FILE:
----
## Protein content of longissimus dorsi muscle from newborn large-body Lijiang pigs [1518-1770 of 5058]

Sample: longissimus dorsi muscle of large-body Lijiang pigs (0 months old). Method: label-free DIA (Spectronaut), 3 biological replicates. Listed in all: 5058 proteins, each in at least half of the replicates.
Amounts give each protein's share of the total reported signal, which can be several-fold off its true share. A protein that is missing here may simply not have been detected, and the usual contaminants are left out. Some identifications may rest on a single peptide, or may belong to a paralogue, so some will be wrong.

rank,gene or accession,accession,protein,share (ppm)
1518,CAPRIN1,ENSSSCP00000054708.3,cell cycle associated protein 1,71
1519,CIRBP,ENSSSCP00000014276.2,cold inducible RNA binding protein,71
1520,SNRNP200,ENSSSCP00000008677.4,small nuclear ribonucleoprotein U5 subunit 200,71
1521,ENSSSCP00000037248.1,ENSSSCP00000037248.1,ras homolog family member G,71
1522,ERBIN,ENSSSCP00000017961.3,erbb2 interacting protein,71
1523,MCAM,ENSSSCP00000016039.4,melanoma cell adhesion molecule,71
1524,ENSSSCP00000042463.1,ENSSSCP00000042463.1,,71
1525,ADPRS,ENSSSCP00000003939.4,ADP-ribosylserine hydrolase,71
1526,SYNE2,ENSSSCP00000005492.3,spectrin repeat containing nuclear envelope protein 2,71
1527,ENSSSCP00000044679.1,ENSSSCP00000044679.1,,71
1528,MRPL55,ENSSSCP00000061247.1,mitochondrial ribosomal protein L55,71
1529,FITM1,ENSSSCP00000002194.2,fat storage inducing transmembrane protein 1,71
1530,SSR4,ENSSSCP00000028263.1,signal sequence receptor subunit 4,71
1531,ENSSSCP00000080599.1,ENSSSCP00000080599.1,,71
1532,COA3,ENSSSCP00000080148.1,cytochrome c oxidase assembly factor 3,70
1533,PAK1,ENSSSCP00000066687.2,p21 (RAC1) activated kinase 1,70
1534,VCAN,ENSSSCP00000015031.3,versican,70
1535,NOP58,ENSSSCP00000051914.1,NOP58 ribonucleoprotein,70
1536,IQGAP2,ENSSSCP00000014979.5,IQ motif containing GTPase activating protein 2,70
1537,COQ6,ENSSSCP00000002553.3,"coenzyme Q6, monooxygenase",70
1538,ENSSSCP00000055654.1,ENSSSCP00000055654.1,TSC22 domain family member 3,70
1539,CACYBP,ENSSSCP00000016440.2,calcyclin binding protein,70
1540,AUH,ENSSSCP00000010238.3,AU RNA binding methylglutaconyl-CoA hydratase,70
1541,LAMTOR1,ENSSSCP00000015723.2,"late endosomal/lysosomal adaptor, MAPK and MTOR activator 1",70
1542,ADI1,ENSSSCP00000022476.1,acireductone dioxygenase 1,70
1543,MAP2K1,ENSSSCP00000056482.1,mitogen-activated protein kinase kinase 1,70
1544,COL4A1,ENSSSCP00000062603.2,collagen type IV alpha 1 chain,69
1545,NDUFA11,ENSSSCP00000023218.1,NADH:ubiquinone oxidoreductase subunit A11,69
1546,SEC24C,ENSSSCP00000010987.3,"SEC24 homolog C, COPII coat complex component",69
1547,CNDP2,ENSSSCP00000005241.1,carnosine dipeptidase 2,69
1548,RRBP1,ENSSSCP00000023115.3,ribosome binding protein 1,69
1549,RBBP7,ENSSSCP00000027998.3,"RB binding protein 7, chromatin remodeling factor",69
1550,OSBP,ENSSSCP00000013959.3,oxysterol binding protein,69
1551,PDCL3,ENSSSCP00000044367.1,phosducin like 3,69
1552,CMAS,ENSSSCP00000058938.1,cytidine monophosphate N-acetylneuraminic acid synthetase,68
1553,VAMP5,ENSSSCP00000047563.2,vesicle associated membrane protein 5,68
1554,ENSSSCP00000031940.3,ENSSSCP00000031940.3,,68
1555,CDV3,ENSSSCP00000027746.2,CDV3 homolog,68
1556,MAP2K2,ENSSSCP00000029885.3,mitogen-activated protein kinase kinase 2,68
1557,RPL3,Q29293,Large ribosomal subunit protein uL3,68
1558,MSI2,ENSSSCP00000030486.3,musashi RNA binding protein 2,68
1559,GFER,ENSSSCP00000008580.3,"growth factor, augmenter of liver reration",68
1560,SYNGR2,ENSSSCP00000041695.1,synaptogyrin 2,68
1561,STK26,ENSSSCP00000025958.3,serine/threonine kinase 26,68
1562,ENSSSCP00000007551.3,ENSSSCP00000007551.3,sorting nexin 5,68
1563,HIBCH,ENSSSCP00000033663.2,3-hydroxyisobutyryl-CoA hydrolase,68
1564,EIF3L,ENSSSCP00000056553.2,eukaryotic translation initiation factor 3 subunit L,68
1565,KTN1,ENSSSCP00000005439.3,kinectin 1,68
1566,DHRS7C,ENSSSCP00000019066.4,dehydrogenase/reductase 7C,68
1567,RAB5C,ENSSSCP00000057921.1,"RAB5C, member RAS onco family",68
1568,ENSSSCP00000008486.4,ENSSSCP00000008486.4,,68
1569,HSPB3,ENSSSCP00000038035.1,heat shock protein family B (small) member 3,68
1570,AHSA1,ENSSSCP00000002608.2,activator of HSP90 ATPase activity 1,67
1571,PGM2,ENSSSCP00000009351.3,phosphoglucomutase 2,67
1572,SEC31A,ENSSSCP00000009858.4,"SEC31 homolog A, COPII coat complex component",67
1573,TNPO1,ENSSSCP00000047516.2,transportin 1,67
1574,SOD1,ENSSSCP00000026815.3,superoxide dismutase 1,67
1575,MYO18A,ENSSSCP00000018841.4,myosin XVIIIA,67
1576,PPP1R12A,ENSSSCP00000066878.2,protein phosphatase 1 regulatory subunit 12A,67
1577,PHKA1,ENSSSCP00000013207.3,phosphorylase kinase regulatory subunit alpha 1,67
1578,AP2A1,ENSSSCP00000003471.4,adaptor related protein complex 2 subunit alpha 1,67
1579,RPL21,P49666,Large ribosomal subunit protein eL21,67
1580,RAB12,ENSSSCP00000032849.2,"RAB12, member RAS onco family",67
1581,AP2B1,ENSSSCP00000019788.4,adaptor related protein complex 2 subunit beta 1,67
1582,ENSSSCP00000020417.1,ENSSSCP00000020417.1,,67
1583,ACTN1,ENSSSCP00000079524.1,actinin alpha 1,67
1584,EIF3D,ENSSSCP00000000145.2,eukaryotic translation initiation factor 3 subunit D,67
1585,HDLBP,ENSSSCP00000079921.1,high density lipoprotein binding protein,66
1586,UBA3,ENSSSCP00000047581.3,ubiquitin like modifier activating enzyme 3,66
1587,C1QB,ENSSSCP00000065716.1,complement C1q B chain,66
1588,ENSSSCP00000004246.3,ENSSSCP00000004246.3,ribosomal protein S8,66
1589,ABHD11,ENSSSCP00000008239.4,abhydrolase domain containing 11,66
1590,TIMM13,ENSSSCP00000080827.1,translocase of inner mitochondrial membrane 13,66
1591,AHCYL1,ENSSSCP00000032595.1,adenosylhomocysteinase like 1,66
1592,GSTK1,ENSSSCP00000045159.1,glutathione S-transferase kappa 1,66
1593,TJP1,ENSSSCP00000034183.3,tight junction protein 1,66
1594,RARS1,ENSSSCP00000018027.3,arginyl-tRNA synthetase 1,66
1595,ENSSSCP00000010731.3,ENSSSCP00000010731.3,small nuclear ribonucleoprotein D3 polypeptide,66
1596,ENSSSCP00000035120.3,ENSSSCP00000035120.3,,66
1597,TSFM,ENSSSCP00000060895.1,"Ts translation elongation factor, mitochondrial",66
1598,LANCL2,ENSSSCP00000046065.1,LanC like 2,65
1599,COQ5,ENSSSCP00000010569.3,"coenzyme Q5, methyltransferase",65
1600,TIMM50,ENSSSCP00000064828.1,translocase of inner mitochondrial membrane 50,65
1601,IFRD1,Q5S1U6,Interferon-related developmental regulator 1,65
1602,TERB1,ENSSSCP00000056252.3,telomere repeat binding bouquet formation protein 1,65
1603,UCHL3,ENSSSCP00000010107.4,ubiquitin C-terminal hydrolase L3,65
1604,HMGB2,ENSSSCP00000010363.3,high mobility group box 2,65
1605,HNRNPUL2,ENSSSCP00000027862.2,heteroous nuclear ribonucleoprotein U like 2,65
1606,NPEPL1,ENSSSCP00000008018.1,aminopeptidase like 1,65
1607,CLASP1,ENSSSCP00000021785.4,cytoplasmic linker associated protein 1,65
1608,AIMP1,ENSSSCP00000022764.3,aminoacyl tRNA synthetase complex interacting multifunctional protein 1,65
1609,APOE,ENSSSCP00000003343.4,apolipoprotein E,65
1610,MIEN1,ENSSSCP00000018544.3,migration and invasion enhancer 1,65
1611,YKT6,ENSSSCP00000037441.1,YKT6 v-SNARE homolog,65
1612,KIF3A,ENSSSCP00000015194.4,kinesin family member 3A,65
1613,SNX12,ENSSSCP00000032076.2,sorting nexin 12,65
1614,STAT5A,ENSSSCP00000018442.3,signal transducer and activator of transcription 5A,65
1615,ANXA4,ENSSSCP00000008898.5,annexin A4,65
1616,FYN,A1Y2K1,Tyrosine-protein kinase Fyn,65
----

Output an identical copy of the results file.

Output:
## Protein content of longissimus dorsi muscle from newborn large-body Lijiang pigs [1518-1770 of 5058]

Sample: longissimus dorsi muscle of large-body Lijiang pigs (0 months old). Method: label-free DIA (Spectronaut), 3 biological replicates. Listed in all: 5058 proteins, each in at least half of the replicates.
Amounts give each protein's share of the total reported signal, which can be several-fold off its true share. A protein that is missing here may simply not have been detected, and the usual contaminants are left out. Some identifications may rest on a single peptide, or may belong to a paralogue, so some will be wrong.

rank,gene or accession,accession,protein,share (ppm)
1518,CAPRIN1,ENSSSCP00000054708.3,cell cycle associated protein 1,71
1519,CIRBP,ENSSSCP00000014276.2,cold inducible RNA binding protein,71
1520,SNRNP200,ENSSSCP00000008677.4,small nuclear ribonucleoprotein U5 subunit 200,71
1521,ENSSSCP00000037248.1,ENSSSCP00000037248.1,ras homolog family member G,71
1522,ERBIN,ENSSSCP00000017961.3,erbb2 interacting protein,71
1523,MCAM,ENSSSCP00000016039.4,melanoma cell adhesion molecule,71
1524,ENSSSCP00000042463.1,ENSSSCP00000042463.1,,71
1525,ADPRS,ENSSSCP00000003939.4,ADP-ribosylserine hydrolase,71
1526,SYNE2,ENSSSCP00000005492.3,spectrin repeat containing nuclear envelope protein 2,71
1527,ENSSSCP00000044679.1,ENSSSCP00000044679.1,,71
1528,MRPL55,ENSSSCP00000061247.1,mitochondrial ribosomal protein L55,71
1529,FITM1,ENSSSCP00000002194.2,fat storage inducing transmembrane protein 1,71
1530,SSR4,ENSSSCP00000028263.1,signal sequence receptor subunit 4,71
1531,ENSSSCP00000080599.1,ENSSSCP00000080599.1,,71
1532,COA3,ENSSSCP00000080148.1,cytochrome c oxidase assembly factor 3,70
1533,PAK1,ENSSSCP00000066687.2,p21 (RAC1) activated kinase 1,70
1534,VCAN,ENSSSCP00000015031.3,versican,70
1535,NOP58,ENSSSCP00000051914.1,NOP58 ribonucleoprotein,70
1536,IQGAP2,ENSSSCP00000014979.5,IQ motif containing GTPase activating protein 2,70
1537,COQ6,ENSSSCP00000002553.3,"coenzyme Q6, monooxygenase",70
1538,ENSSSCP00000055654.1,ENSSSCP00000055654.1,TSC22 domain family member 3,70
1539,CACYBP,ENSSSCP00000016440.2,calcyclin binding protein,70
1540,AUH,ENSSSCP00000010238.3,AU RNA binding methylglutaconyl-CoA hydratase,70
1541,LAMTOR1,ENSSSCP00000015723.2,"late endosomal/lysosomal adaptor, MAPK and MTOR activator 1",70
1542,ADI1,ENSSSCP00000022476.1,acireductone dioxygenase 1,70
1543,MAP2K1,ENSSSCP00000056482.1,mitogen-activated protein kinase kinase 1,70
1544,COL4A1,ENSSSCP00000062603.2,collagen type IV alpha 1 chain,69
1545,NDUFA11,ENSSSCP00000023218.1,NADH:ubiquinone oxidoreductase subunit A11,69
1546,SEC24C,ENSSSCP00000010987.3,"SEC24 homolog C, COPII coat complex component",69
1547,CNDP2,ENSSSCP00000005241.1,carnosine dipeptidase 2,69
1548,RRBP1,ENSSSCP00000023115.3,ribosome binding protein 1,69
1549,RBBP7,ENSSSCP00000027998.3,"RB binding protein 7, chromatin remodeling factor",69
1550,OSBP,ENSSSCP00000013959.3,oxysterol binding protein,69
1551,PDCL3,ENSSSCP00000044367.1,phosducin like 3,69
1552,CMAS,ENSSSCP00000058938.1,cytidine monophosphate N-acetylneuraminic acid synthetase,68
1553,VAMP5,ENSSSCP00000047563.2,vesicle associated membrane protein 5,68
1554,ENSSSCP00000031940.3,ENSSSCP00000031940.3,,68
1555,CDV3,ENSSSCP00000027746.2,CDV3 homolog,68
1556,MAP2K2,ENSSSCP00000029885.3,mitogen-activated protein kinase kinase 2,68
1557,RPL3,Q29293,Large ribosomal subunit protein uL3,68
1558,MSI2,ENSSSCP00000030486.3,musashi RNA binding protein 2,68
1559,GFER,ENSSSCP00000008580.3,"growth factor, augmenter of liver reration",68
1560,SYNGR2,ENSSSCP00000041695.1,synaptogyrin 2,68
1561,STK26,ENSSSCP00000025958.3,serine/threonine kinase 26,68
1562,ENSSSCP00000007551.3,ENSSSCP00000007551.3,sorting nexin 5,68
1563,HIBCH,ENSSSCP00000033663.2,3-hydroxyisobutyryl-CoA hydrolase,68
1564,EIF3L,ENSSSCP00000056553.2,eukaryotic translation initiation factor 3 subunit L,68
1565,KTN1,ENSSSCP00000005439.3,kinectin 1,68
1566,DHRS7C,ENSSSCP00000019066.4,dehydrogenase/reductase 7C,68
1567,RAB5C,ENSSSCP00000057921.1,"RAB5C, member RAS onco family",68
1568,ENSSSCP00000008486.4,ENSSSCP00000008486.4,,68
1569,HSPB3,ENSSSCP00000038035.1,heat shock protein family B (small) member 3,68
1570,AHSA1,ENSSSCP00000002608.2,activator of HSP90 ATPase activity 1,67
1571,PGM2,ENSSSCP00000009351.3,phosphoglucomutase 2,67
1572,SEC31A,ENSSSCP00000009858.4,"SEC31 homolog A, COPII coat complex component",67
1573,TNPO1,ENSSSCP00000047516.2,transportin 1,67
1574,SOD1,ENSSSCP00000026815.3,superoxide dismutase 1,67
1575,MYO18A,ENSSSCP00000018841.4,myosin XVIIIA,67
1576,PPP1R12A,ENSSSCP00000066878.2,protein phosphatase 1 regulatory subunit 12A,67
1577,PHKA1,ENSSSCP00000013207.3,phosphorylase kinase regulatory subunit alpha 1,67
1578,AP2A1,ENSSSCP00000003471.4,adaptor related protein complex 2 subunit alpha 1,67
1579,RPL21,P49666,Large ribosomal subunit protein eL21,67
1580,RAB12,ENSSSCP00000032849.2,"RAB12, member RAS onco family",67
1581,AP2B1,ENSSSCP00000019788.4,adaptor related protein complex 2 subunit beta 1,67
1582,ENSSSCP00000020417.1,ENSSSCP00000020417.1,,67
1583,ACTN1,ENSSSCP00000079524.1,actinin alpha 1,67
1584,EIF3D,ENSSSCP00000000145.2,eukaryotic translation initiation factor 3 subunit D,67
1585,HDLBP,ENSSSCP00000079921.1,high density lipoprotein binding protein,66
1586,UBA3,ENSSSCP00000047581.3,ubiquitin like modifier activating enzyme 3,66
1587,C1QB,ENSSSCP00000065716.1,complement C1q B chain,66
1588,ENSSSCP00000004246.3,ENSSSCP00000004246.3,ribosomal protein S8,66
1589,ABHD11,ENSSSCP00000008239.4,abhydrolase domain containing 11,66
1590,TIMM13,ENSSSCP00000080827.1,translocase of inner mitochondrial membrane 13,66
1591,AHCYL1,ENSSSCP00000032595.1,adenosylhomocysteinase like 1,66
1592,GSTK1,ENSSSCP00000045159.1,glutathione S-transferase kappa 1,66
1593,TJP1,ENSSSCP00000034183.3,tight junction protein 1,66
1594,RARS1,ENSSSCP00000018027.3,arginyl-tRNA synthetase 1,66
1595,ENSSSCP00000010731.3,ENSSSCP00000010731.3,small nuclear ribonucleoprotein D3 polypeptide,66
1596,ENSSSCP00000035120.3,ENSSSCP00000035120.3,,66
1597,TSFM,ENSSSCP00000060895.1,"Ts translation elongation factor, mitochondrial",66
1598,LANCL2,ENSSSCP00000046065.1,LanC like 2,65
1599,COQ5,ENSSSCP00000010569.3,"coenzyme Q5, methyltransferase",65
1600,TIMM50,ENSSSCP00000064828.1,translocase of inner mitochondrial membrane 50,65
1601,IFRD1,Q5S1U6,Interferon-related developmental regulator 1,65
1602,TERB1,ENSSSCP00000056252.3,telomere repeat binding bouquet formation protein 1,65
1603,UCHL3,ENSSSCP00000010107.4,ubiquitin C-terminal hydrolase L3,65
1604,HMGB2,ENSSSCP00000010363.3,high mobility group box 2,65
1605,HNRNPUL2,ENSSSCP00000027862.2,heteroous nuclear ribonucleoprotein U like 2,65
1606,NPEPL1,ENSSSCP00000008018.1,aminopeptidase like 1,65
1607,CLASP1,ENSSSCP00000021785.4,cytoplasmic linker associated protein 1,65
1608,AIMP1,ENSSSCP00000022764.3,aminoacyl tRNA synthetase complex interacting multifunctional protein 1,65
1609,APOE,ENSSSCP00000003343.4,apolipoprotein E,65
1610,MIEN1,ENSSSCP00000018544.3,migration and invasion enhancer 1,65
1611,YKT6,ENSSSCP00000037441.1,YKT6 v-SNARE homolog,65
1612,KIF3A,ENSSSCP00000015194.4,kinesin family member 3A,65
1613,SNX12,ENSSSCP00000032076.2,sorting nexin 12,65
1614,STAT5A,ENSSSCP00000018442.3,signal transducer and activator of transcription 5A,65
1615,ANXA4,ENSSSCP00000008898.5,annexin A4,65
1616,FYN,A1Y2K1,Tyrosine-protein kinase Fyn,65